ULI’s 2014 Fall Meeting in New York City was a blockbuster—with more than 6,200 attendees, including a record num­ber of nearly 4,700 paid registrants; a record $3.7 million in sponsorship revenue; numerous sold-out mobile tours of the area’s most innovative developments; a record 880 new members joining ULI to attend the meeting; and an agenda so filled with knowledge sharing that the closing concurrent sessions on the final day drew standing-room-only crowds.

I want to extend special thanks to the Program Committee and chair Mary Ludgin; our Steering Committee, co-chaired by Jeff Blau and Rob Speyer; and our Host Committee, chaired by Cia Buckley Marakovits and Marty Burger, whose extraordinary work made the meeting so successful.

It was also a Fall Meeting of firsts. We introduced a new meeting format that emphasized a different theme on each of the meeting’s three full days of programming: leadership, industry trends, and negotiating deals in the current economic environment.

The leadership theme was reflected in our first-ever Fall Meeting Gala, held in the “whale room” of the American Museum of Natural History. The event—a fundraiser sponsored by the ULI Foundation—honored ULI leader and industry icon Michael Fascitelli, whose wit and wisdom have livened up countless real estate sessions at our major meetings. We also recognized the first-ever class of Urban Land magazine’s 40 Under 40—an impressive group of younger professionals who are already making an impact on the industry.

Keynoter Jamie Dimon, JPMorgan Chase chief executive officer, offered frank comments on his approach to leadership during booms as well as busts. (“Treat all employees equally . . . they are all working to make the company great.”) And, New York City Mayor Bill de Blasio demonstrated his leadership in describing his commitment to Housing New York, a bold plan to create or preserve 200,000 affordable homes and apartments over ten years.

The trends theme was highlighted by the release of the much-anticipated Emerging Trends in Real Estate report, which named Houston—coincidentally, the site of ULI’s 2015 Spring Meeting—as the top market for investment and development next year. A trend identified in the report and in several education sessions: the continued rise of markets other than the largest coastal cities as top choices for overall real estate prospects. Another recurring topic: niche development being replaced by development that is multigenerational in appeal, meeting the intersecting needs of millennials and baby boomers (exclusivity is out; inclusivity is in).

On “deals day,” we heard from Tishman Speyer President and CEO and Fall Meeting Steering Committee Cochair Rob Speyer, who told us that global urbanization represents the “biggest development opportunity in the history of the planet”—provided that the development community correctly responds to the new preferences and needs of those who are moving to cities. The day was capped by ULI’s highly popular version of a “shark tank” (a mixed-use proposal for Brooklyn got the figurative nod); as well as updates on three of New York City’s most transformative projects: the World Trade Center; Pacific Park (formerly Atlantic Yards); and Hudson Yards, which Related Companies Chairman Stephen Ross predicted would be the “center of gravity” for the city. (Related is codeveloping the project with Oxford Properties Group.)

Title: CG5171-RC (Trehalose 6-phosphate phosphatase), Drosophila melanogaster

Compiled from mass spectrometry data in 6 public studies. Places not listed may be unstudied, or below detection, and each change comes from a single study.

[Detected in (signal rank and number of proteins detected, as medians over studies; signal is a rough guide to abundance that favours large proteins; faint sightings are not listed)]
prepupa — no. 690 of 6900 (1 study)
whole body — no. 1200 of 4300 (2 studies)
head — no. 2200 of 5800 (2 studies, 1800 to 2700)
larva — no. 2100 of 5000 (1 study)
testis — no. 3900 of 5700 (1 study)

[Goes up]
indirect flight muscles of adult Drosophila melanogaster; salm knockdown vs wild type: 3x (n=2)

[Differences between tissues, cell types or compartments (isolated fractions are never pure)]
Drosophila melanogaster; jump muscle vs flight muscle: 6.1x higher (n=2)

The intent of the new Fall Meeting format was to be more responsive to attendees’ time constraints and to allow everyone greater flexibility to take advantage of programming and events that matched their interests. I’m pleased to report that it worked well—members told us they appreciated the clarity of the program structure, and the more efficient use of their time.

Another first for the meeting: The addition of a social media component to the ULI Events app that allowed attendees to share experiences, opinions, and takeaway lessons in real time, and to see their posts on a large “member wall” that captured the meeting’s nonstop energy from start to finish. (The enhancement resulted in record usage of the app.) Also well received were new face-to-face networking opportunities to bring the most experienced professionals together with industry newcomers.

In many ways, the Fall Meeting reflects the best of ULI: thought leadership, knowledge-sharing, and giving back. It’s the culmination of work that the Institute conducts throughout the year—work that is made possible by the ULI Foundation. Gifts to ULI made through the Foundation support many of the ongoing services, activities, and member-to-member meetups that inspire much of the programming for the Fall Meeting. The Foundation provides the underpinning for the Institute’s efforts to create thriving communities; from our research on housing, sustainability, resilience, healthy places, and capital markets, to our awards that celebrate best practices in development. All of this is backed by the Foundation—and in particular, the Foundation’s Annual Fund.

As we come to the close of 2014, I encourage all of you to give to the Foundation’s Annual Fund. We are making great progress toward reaching our goal of $1.6 million for the Annual Fund this year—and with your contributions, we can keep ULI’s momentum strong in 2015.

Help us continue ULI’s day-to-day work that makes the Fall Meeting, and the Institute’s other global events—the ULI Europe conference, ULI Spring Meeting, and Asia Pacific Real Estate Summit—so informative, productive, and worthy of ULI’s reputation for great convenings. Your investment in ULI, through a donation to the Annual Fund, will ensure that each of these events raises the bar for the next one, and, as a result, further expands ULI’s impact around the globe.